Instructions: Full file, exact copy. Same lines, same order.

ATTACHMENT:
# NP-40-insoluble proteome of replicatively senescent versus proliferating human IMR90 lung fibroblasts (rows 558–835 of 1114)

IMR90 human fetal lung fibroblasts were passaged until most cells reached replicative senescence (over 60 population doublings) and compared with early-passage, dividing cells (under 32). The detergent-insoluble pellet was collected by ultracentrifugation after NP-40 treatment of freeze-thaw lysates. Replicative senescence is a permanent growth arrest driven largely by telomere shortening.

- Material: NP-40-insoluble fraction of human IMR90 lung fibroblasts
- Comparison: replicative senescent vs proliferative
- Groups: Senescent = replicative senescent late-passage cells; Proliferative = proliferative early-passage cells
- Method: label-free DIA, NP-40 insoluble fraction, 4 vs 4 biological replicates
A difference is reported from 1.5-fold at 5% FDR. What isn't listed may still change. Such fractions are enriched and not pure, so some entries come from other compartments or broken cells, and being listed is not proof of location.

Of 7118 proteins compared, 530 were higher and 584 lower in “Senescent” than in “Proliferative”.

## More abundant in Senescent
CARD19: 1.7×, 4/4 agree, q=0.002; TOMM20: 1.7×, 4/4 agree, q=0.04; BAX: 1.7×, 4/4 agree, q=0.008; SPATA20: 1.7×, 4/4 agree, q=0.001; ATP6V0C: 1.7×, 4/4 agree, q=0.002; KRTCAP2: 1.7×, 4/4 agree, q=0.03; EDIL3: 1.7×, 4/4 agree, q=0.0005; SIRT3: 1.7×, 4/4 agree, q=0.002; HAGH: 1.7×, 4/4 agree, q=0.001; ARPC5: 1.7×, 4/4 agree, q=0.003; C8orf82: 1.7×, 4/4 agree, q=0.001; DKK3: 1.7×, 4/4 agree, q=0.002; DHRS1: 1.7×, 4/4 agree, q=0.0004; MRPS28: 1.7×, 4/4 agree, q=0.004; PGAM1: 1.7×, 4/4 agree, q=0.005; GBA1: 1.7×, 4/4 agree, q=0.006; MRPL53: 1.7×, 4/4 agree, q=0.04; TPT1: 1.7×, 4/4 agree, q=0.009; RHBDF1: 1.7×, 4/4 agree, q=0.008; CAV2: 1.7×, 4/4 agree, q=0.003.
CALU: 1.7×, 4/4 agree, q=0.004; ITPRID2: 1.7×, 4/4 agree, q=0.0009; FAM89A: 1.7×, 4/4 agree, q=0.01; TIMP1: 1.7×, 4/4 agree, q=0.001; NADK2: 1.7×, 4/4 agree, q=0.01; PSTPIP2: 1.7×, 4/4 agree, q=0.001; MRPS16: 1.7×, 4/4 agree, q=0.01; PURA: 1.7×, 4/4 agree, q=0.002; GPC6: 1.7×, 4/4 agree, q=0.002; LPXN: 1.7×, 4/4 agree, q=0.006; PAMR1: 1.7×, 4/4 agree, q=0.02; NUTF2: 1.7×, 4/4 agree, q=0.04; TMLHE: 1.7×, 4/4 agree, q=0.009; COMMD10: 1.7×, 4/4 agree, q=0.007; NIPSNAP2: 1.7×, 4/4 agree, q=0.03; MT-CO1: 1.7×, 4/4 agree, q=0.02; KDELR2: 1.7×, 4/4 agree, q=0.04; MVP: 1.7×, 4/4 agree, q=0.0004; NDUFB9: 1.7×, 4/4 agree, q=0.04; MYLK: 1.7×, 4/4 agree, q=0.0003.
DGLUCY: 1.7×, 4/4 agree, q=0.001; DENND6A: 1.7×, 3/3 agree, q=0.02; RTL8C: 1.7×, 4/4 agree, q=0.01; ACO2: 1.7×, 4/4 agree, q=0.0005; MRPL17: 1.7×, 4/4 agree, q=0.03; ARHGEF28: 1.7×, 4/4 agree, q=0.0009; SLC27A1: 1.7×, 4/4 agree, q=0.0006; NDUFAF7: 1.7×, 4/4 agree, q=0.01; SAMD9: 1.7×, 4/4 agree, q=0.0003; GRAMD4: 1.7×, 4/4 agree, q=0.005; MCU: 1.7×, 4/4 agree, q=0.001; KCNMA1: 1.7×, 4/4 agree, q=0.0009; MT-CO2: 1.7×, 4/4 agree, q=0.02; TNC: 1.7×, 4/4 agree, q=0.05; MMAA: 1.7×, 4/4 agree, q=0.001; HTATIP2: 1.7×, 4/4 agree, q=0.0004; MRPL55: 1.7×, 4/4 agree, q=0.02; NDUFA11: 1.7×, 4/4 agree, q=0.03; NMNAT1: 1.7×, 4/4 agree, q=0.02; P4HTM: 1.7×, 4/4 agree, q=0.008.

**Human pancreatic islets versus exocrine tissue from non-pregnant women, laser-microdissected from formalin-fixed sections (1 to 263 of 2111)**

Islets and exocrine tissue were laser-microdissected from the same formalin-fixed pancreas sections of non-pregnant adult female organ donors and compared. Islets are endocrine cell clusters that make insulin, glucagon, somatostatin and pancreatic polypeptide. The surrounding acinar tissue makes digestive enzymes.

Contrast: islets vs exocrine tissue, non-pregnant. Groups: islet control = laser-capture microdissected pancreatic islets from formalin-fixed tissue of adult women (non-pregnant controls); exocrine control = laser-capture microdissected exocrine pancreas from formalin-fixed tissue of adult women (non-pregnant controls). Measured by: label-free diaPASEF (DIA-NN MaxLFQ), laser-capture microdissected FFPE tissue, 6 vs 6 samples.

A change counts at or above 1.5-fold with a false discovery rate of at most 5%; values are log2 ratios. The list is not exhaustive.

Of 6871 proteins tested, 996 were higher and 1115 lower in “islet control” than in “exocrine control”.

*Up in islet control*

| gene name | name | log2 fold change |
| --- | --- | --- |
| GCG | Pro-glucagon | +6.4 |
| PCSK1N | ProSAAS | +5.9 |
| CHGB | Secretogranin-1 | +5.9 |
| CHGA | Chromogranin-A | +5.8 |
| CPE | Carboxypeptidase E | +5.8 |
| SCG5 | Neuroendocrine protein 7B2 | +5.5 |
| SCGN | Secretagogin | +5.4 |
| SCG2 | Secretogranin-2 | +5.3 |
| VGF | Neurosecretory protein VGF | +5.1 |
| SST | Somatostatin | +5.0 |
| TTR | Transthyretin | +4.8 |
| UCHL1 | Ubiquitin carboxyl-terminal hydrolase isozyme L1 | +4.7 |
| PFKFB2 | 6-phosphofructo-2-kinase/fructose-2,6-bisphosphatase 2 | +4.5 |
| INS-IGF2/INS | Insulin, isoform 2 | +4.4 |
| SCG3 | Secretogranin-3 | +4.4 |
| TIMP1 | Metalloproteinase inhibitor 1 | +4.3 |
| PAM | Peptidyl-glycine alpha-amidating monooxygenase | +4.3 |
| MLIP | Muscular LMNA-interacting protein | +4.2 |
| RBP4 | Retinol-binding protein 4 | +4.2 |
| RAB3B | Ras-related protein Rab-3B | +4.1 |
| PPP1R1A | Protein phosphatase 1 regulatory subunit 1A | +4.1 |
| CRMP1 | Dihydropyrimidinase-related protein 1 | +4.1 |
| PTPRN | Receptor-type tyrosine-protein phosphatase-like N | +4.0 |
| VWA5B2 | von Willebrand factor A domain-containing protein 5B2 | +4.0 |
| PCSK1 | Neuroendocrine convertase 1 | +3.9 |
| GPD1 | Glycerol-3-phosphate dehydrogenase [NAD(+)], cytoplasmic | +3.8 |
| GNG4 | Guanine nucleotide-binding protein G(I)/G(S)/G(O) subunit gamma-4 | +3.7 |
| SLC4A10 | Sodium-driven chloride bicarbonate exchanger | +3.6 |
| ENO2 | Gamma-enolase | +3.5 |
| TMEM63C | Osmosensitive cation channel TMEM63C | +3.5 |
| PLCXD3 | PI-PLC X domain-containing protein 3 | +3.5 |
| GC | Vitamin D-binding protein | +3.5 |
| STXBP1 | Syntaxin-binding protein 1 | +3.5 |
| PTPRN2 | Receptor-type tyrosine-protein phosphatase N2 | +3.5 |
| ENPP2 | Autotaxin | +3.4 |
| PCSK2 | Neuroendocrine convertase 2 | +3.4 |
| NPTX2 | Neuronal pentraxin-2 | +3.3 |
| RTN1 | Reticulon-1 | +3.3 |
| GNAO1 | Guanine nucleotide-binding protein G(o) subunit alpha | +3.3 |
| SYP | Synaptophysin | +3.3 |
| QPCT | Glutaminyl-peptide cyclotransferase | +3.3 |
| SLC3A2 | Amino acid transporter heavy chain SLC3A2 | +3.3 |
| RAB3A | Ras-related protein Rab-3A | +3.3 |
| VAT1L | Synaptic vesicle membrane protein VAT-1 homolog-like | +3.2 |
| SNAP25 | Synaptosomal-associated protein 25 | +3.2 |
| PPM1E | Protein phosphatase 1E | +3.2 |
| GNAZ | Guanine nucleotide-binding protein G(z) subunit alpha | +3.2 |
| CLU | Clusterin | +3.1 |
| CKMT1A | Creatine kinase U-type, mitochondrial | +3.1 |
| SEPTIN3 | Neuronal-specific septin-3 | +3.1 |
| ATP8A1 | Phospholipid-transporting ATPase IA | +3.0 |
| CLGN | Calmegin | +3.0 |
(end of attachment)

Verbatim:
# NP-40-insoluble proteome of replicatively senescent versus proliferating human IMR90 lung fibroblasts (rows 558–835 of 1114)

IMR90 human fetal lung fibroblasts were passaged until most cells reached replicative senescence (over 60 population doublings) and compared with early-passage, dividing cells (under 32). The detergent-insoluble pellet was collected by ultracentrifugation after NP-40 treatment of freeze-thaw lysates. Replicative senescence is a permanent growth arrest driven largely by telomere shortening.

- Material: NP-40-insoluble fraction of human IMR90 lung fibroblasts
- Comparison: replicative senescent vs proliferative
- Groups: Senescent = replicative senescent late-passage cells; Proliferative = proliferative early-passage cells
- Method: label-free DIA, NP-40 insoluble fraction, 4 vs 4 biological replicates
A difference is reported from 1.5-fold at 5% FDR. What isn't listed may still change. Such fractions are enriched and not pure, so some entries come from other compartments or broken cells, and being listed is not proof of location.

Of 7118 proteins compared, 530 were higher and 584 lower in “Senescent” than in “Proliferative”.

## More abundant in Senescent
CARD19: 1.7×, 4/4 agree, q=0.002; TOMM20: 1.7×, 4/4 agree, q=0.04; BAX: 1.7×, 4/4 agree, q=0.008; SPATA20: 1.7×, 4/4 agree, q=0.001; ATP6V0C: 1.7×, 4/4 agree, q=0.002; KRTCAP2: 1.7×, 4/4 agree, q=0.03; EDIL3: 1.7×, 4/4 agree, q=0.0005; SIRT3: 1.7×, 4/4 agree, q=0.002; HAGH: 1.7×, 4/4 agree, q=0.001; ARPC5: 1.7×, 4/4 agree, q=0.003; C8orf82: 1.7×, 4/4 agree, q=0.001; DKK3: 1.7×, 4/4 agree, q=0.002; DHRS1: 1.7×, 4/4 agree, q=0.0004; MRPS28: 1.7×, 4/4 agree, q=0.004; PGAM1: 1.7×, 4/4 agree, q=0.005; GBA1: 1.7×, 4/4 agree, q=0.006; MRPL53: 1.7×, 4/4 agree, q=0.04; TPT1: 1.7×, 4/4 agree, q=0.009; RHBDF1: 1.7×, 4/4 agree, q=0.008; CAV2: 1.7×, 4/4 agree, q=0.003.
CALU: 1.7×, 4/4 agree, q=0.004; ITPRID2: 1.7×, 4/4 agree, q=0.0009; FAM89A: 1.7×, 4/4 agree, q=0.01; TIMP1: 1.7×, 4/4 agree, q=0.001; NADK2: 1.7×, 4/4 agree, q=0.01; PSTPIP2: 1.7×, 4/4 agree, q=0.001; MRPS16: 1.7×, 4/4 agree, q=0.01; PURA: 1.7×, 4/4 agree, q=0.002; GPC6: 1.7×, 4/4 agree, q=0.002; LPXN: 1.7×, 4/4 agree, q=0.006; PAMR1: 1.7×, 4/4 agree, q=0.02; NUTF2: 1.7×, 4/4 agree, q=0.04; TMLHE: 1.7×, 4/4 agree, q=0.009; COMMD10: 1.7×, 4/4 agree, q=0.007; NIPSNAP2: 1.7×, 4/4 agree, q=0.03; MT-CO1: 1.7×, 4/4 agree, q=0.02; KDELR2: 1.7×, 4/4 agree, q=0.04; MVP: 1.7×, 4/4 agree, q=0.0004; NDUFB9: 1.7×, 4/4 agree, q=0.04; MYLK: 1.7×, 4/4 agree, q=0.0003.
DGLUCY: 1.7×, 4/4 agree, q=0.001; DENND6A: 1.7×, 3/3 agree, q=0.02; RTL8C: 1.7×, 4/4 agree, q=0.01; ACO2: 1.7×, 4/4 agree, q=0.0005; MRPL17: 1.7×, 4/4 agree, q=0.03; ARHGEF28: 1.7×, 4/4 agree, q=0.0009; SLC27A1: 1.7×, 4/4 agree, q=0.0006; NDUFAF7: 1.7×, 4/4 agree, q=0.01; SAMD9: 1.7×, 4/4 agree, q=0.0003; GRAMD4: 1.7×, 4/4 agree, q=0.005; MCU: 1.7×, 4/4 agree, q=0.001; KCNMA1: 1.7×, 4/4 agree, q=0.0009; MT-CO2: 1.7×, 4/4 agree, q=0.02; TNC: 1.7×, 4/4 agree, q=0.05; MMAA: 1.7×, 4/4 agree, q=0.001; HTATIP2: 1.7×, 4/4 agree, q=0.0004; MRPL55: 1.7×, 4/4 agree, q=0.02; NDUFA11: 1.7×, 4/4 agree, q=0.03; NMNAT1: 1.7×, 4/4 agree, q=0.02; P4HTM: 1.7×, 4/4 agree, q=0.008.

**Human pancreatic islets versus exocrine tissue from non-pregnant women, laser-microdissected from formalin-fixed sections (1 to 263 of 2111)**

Islets and exocrine tissue were laser-microdissected from the same formalin-fixed pancreas sections of non-pregnant adult female organ donors and compared. Islets are endocrine cell clusters that make insulin, glucagon, somatostatin and pancreatic polypeptide. The surrounding acinar tissue makes digestive enzymes.

Contrast: islets vs exocrine tissue, non-pregnant. Groups: islet control = laser-capture microdissected pancreatic islets from formalin-fixed tissue of adult women (non-pregnant controls); exocrine control = laser-capture microdissected exocrine pancreas from formalin-fixed tissue of adult women (non-pregnant controls). Measured by: label-free diaPASEF (DIA-NN MaxLFQ), laser-capture microdissected FFPE tissue, 6 vs 6 samples.

A change counts at or above 1.5-fold with a false discovery rate of at most 5%; values are log2 ratios. The list is not exhaustive.

Of 6871 proteins tested, 996 were higher and 1115 lower in “islet control” than in “exocrine control”.

*Up in islet control*

| gene name | name | log2 fold change |
| --- | --- | --- |
| GCG | Pro-glucagon | +6.4 |
| PCSK1N | ProSAAS | +5.9 |
| CHGB | Secretogranin-1 | +5.9 |
| CHGA | Chromogranin-A | +5.8 |
| CPE | Carboxypeptidase E | +5.8 |
| SCG5 | Neuroendocrine protein 7B2 | +5.5 |
| SCGN | Secretagogin | +5.4 |
| SCG2 | Secretogranin-2 | +5.3 |
| VGF | Neurosecretory protein VGF | +5.1 |
| SST | Somatostatin | +5.0 |
| TTR | Transthyretin | +4.8 |
| UCHL1 | Ubiquitin carboxyl-terminal hydrolase isozyme L1 | +4.7 |
| PFKFB2 | 6-phosphofructo-2-kinase/fructose-2,6-bisphosphatase 2 | +4.5 |
| INS-IGF2/INS | Insulin, isoform 2 | +4.4 |
| SCG3 | Secretogranin-3 | +4.4 |
| TIMP1 | Metalloproteinase inhibitor 1 | +4.3 |
| PAM | Peptidyl-glycine alpha-amidating monooxygenase | +4.3 |
| MLIP | Muscular LMNA-interacting protein | +4.2 |
| RBP4 | Retinol-binding protein 4 | +4.2 |
| RAB3B | Ras-related protein Rab-3B | +4.1 |
| PPP1R1A | Protein phosphatase 1 regulatory subunit 1A | +4.1 |
| CRMP1 | Dihydropyrimidinase-related protein 1 | +4.1 |
| PTPRN | Receptor-type tyrosine-protein phosphatase-like N | +4.0 |
| VWA5B2 | von Willebrand factor A domain-containing protein 5B2 | +4.0 |
| PCSK1 | Neuroendocrine convertase 1 | +3.9 |
| GPD1 | Glycerol-3-phosphate dehydrogenase [NAD(+)], cytoplasmic | +3.8 |
| GNG4 | Guanine nucleotide-binding protein G(I)/G(S)/G(O) subunit gamma-4 | +3.7 |
| SLC4A10 | Sodium-driven chloride bicarbonate exchanger | +3.6 |
| ENO2 | Gamma-enolase | +3.5 |
| TMEM63C | Osmosensitive cation channel TMEM63C | +3.5 |
| PLCXD3 | PI-PLC X domain-containing protein 3 | +3.5 |
| GC | Vitamin D-binding protein | +3.5 |
| STXBP1 | Syntaxin-binding protein 1 | +3.5 |
| PTPRN2 | Receptor-type tyrosine-protein phosphatase N2 | +3.5 |
| ENPP2 | Autotaxin | +3.4 |
| PCSK2 | Neuroendocrine convertase 2 | +3.4 |
| NPTX2 | Neuronal pentraxin-2 | +3.3 |
| RTN1 | Reticulon-1 | +3.3 |
| GNAO1 | Guanine nucleotide-binding protein G(o) subunit alpha | +3.3 |
| SYP | Synaptophysin | +3.3 |
| QPCT | Glutaminyl-peptide cyclotransferase | +3.3 |
| SLC3A2 | Amino acid transporter heavy chain SLC3A2 | +3.3 |
| RAB3A | Ras-related protein Rab-3A | +3.3 |
| VAT1L | Synaptic vesicle membrane protein VAT-1 homolog-like | +3.2 |
| SNAP25 | Synaptosomal-associated protein 25 | +3.2 |
| PPM1E | Protein phosphatase 1E | +3.2 |
| GNAZ | Guanine nucleotide-binding protein G(z) subunit alpha | +3.2 |
| CLU | Clusterin | +3.1 |
| CKMT1A | Creatine kinase U-type, mitochondrial | +3.1 |
| SEPTIN3 | Neuronal-specific septin-3 | +3.1 |
| ATP8A1 | Phospholipid-transporting ATPase IA | +3.0 |
| CLGN | Calmegin | +3.0 |